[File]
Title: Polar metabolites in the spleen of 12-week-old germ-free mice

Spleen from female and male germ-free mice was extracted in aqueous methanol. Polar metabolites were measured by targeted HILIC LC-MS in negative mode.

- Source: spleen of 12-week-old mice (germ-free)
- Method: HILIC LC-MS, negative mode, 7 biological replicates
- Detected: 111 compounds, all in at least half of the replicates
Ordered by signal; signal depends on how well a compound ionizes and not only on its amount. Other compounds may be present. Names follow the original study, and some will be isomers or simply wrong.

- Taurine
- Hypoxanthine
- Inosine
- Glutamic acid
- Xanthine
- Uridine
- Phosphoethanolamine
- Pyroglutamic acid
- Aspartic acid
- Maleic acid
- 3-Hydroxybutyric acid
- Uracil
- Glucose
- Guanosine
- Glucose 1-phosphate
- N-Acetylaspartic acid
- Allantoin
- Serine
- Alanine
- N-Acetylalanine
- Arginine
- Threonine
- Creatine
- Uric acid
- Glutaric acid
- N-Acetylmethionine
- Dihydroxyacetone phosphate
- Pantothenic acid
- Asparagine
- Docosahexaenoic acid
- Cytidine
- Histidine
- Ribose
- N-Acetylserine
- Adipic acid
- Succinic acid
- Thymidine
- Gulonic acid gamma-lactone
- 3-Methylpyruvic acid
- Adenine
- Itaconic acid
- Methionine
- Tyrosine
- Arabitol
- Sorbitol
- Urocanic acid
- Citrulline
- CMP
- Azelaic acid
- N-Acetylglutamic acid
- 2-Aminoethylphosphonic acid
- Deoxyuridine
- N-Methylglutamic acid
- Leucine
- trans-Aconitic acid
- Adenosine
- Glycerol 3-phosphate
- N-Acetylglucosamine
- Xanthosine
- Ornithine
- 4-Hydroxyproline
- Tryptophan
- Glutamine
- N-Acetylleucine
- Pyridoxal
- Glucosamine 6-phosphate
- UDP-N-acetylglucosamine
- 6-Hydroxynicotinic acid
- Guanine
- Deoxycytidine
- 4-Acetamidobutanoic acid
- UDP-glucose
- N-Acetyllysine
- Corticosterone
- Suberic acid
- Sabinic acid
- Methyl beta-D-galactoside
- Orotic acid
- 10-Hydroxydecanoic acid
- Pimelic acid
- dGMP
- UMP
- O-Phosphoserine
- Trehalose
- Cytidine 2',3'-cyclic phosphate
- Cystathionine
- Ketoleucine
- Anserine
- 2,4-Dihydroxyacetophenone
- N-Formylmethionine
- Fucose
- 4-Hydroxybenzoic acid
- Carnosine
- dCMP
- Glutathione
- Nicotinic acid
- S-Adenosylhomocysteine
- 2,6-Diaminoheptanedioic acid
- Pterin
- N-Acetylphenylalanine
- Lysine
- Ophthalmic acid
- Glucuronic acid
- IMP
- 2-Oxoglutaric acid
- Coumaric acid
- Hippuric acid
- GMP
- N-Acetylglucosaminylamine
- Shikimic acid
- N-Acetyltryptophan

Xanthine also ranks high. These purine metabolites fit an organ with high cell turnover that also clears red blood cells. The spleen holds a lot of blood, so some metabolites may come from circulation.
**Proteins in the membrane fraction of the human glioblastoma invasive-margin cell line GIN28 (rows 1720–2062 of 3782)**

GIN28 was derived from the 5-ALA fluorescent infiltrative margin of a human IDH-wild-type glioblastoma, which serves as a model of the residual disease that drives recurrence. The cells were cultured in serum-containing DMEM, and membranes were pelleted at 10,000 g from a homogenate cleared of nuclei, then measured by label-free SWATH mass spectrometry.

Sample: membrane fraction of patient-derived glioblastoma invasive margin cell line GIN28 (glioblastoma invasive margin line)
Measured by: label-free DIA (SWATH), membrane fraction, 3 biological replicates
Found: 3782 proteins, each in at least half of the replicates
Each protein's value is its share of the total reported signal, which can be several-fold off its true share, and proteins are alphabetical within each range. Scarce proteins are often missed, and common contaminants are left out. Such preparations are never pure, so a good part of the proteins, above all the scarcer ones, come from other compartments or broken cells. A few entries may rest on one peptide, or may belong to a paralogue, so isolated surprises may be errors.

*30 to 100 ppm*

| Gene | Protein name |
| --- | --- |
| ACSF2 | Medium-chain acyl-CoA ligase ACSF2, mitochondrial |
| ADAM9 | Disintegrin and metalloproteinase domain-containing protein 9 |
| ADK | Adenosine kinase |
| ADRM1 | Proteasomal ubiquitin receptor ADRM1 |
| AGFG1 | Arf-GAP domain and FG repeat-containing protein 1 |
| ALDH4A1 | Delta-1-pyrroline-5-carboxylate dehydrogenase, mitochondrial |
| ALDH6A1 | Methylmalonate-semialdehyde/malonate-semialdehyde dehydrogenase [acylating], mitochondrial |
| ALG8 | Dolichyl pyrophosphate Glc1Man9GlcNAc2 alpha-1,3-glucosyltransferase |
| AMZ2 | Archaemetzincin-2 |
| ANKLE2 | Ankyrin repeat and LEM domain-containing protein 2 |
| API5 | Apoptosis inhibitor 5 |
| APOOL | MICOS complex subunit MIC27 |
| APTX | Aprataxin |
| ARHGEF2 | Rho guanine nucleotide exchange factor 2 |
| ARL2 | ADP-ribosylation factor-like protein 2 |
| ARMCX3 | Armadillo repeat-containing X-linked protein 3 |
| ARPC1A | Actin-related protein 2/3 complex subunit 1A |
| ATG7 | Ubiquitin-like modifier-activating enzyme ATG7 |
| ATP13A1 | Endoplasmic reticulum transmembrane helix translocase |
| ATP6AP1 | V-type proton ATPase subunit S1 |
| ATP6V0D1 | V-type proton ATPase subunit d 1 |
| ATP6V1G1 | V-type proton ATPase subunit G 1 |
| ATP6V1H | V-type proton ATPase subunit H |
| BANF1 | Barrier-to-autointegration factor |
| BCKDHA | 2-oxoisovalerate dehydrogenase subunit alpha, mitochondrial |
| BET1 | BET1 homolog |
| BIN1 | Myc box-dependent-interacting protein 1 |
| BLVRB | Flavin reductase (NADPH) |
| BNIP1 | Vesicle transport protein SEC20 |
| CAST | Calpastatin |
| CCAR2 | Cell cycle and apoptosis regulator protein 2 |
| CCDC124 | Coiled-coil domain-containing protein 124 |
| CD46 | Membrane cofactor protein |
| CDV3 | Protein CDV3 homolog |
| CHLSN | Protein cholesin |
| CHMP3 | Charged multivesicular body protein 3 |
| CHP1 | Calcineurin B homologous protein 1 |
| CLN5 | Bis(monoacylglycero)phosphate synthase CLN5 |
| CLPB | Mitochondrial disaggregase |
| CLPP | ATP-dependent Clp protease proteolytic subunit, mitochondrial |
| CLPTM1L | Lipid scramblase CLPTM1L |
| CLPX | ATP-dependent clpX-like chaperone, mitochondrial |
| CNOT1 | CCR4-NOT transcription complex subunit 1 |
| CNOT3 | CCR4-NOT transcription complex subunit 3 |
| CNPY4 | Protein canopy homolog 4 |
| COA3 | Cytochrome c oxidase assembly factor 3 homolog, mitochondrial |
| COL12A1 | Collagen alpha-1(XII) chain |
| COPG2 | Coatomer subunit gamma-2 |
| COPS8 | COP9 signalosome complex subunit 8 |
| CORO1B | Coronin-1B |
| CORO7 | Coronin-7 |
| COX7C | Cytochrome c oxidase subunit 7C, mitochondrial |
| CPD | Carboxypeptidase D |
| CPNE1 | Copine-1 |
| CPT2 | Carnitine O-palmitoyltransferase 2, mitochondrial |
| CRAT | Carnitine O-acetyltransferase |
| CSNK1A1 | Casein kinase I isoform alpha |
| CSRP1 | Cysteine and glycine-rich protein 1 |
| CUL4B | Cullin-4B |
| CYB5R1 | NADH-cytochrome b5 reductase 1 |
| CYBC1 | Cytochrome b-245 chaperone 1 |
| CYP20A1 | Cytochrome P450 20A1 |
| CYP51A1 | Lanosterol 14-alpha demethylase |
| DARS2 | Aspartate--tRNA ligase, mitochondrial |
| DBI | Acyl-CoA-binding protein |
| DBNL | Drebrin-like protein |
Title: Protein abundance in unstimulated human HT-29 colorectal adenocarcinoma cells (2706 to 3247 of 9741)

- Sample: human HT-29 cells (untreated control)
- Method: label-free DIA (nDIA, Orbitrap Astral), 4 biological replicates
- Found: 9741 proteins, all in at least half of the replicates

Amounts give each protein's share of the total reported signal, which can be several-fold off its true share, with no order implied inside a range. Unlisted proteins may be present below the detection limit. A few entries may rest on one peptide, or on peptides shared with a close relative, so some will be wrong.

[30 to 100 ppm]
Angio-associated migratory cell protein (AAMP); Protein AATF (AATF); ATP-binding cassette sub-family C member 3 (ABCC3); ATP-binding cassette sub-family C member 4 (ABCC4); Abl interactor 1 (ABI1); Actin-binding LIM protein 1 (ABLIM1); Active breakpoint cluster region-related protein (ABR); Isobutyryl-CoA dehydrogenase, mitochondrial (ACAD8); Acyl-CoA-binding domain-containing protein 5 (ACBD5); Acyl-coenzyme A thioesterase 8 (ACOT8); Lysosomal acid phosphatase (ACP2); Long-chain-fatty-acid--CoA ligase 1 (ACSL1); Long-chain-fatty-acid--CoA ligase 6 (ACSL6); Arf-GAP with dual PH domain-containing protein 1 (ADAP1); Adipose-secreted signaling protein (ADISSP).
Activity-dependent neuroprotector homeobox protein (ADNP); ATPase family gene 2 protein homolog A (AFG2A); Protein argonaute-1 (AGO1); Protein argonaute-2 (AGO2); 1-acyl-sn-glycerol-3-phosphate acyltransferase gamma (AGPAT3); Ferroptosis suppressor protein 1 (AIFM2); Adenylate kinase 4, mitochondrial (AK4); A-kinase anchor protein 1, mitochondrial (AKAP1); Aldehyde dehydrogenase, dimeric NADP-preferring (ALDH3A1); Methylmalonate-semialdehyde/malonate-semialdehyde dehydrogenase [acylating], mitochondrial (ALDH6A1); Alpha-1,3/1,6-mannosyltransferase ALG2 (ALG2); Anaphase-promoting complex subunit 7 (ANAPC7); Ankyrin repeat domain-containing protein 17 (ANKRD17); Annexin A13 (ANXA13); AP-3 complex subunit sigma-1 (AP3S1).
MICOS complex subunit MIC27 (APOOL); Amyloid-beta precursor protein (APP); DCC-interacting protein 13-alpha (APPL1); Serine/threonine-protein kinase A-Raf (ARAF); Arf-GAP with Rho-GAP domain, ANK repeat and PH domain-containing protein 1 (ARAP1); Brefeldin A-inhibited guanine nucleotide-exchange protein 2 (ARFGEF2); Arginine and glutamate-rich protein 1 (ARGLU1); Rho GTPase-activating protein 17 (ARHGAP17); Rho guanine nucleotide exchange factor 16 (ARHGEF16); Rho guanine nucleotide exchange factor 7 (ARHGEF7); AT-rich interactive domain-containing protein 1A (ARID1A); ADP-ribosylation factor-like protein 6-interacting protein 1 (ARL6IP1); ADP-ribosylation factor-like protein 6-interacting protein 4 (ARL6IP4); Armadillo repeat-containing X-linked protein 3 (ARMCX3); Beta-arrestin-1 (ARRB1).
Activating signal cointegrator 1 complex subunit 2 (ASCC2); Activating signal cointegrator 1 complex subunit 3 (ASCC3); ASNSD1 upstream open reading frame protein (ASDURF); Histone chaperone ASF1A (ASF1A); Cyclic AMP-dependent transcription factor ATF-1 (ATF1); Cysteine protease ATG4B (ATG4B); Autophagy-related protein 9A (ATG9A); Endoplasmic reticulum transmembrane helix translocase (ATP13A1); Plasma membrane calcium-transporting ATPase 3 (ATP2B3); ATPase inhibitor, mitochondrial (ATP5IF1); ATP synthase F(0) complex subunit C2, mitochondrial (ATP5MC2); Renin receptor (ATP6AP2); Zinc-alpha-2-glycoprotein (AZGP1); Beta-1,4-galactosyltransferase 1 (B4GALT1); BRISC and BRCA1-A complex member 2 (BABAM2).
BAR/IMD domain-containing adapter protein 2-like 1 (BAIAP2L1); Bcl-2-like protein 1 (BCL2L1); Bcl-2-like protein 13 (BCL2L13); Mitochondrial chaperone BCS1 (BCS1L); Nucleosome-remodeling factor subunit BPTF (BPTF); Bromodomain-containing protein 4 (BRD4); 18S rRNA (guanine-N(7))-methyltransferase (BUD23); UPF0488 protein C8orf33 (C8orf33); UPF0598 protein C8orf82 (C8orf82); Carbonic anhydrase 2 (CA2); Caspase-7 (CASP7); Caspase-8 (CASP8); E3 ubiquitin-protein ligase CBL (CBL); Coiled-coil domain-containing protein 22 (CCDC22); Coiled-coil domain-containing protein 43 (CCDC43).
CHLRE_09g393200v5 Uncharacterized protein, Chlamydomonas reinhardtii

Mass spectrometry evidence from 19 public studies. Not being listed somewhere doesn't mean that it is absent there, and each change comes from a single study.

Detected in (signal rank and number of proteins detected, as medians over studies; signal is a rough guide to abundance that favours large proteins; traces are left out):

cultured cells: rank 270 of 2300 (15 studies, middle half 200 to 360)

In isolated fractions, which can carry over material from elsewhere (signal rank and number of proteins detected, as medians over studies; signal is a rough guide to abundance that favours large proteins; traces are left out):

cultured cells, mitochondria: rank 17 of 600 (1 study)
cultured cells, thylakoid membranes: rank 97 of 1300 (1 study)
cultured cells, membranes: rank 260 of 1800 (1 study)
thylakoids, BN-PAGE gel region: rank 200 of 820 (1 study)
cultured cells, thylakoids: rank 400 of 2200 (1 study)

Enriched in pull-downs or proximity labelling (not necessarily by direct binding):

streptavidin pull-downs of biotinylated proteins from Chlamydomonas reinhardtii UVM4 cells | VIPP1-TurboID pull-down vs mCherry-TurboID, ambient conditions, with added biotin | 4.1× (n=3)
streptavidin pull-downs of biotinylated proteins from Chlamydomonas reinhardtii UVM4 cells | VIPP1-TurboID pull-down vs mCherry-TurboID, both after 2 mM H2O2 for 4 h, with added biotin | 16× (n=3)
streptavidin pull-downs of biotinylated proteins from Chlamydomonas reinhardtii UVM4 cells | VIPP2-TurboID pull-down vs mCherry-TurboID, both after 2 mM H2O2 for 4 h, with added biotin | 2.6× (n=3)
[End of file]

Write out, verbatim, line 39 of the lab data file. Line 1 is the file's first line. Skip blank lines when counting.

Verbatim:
- Ribose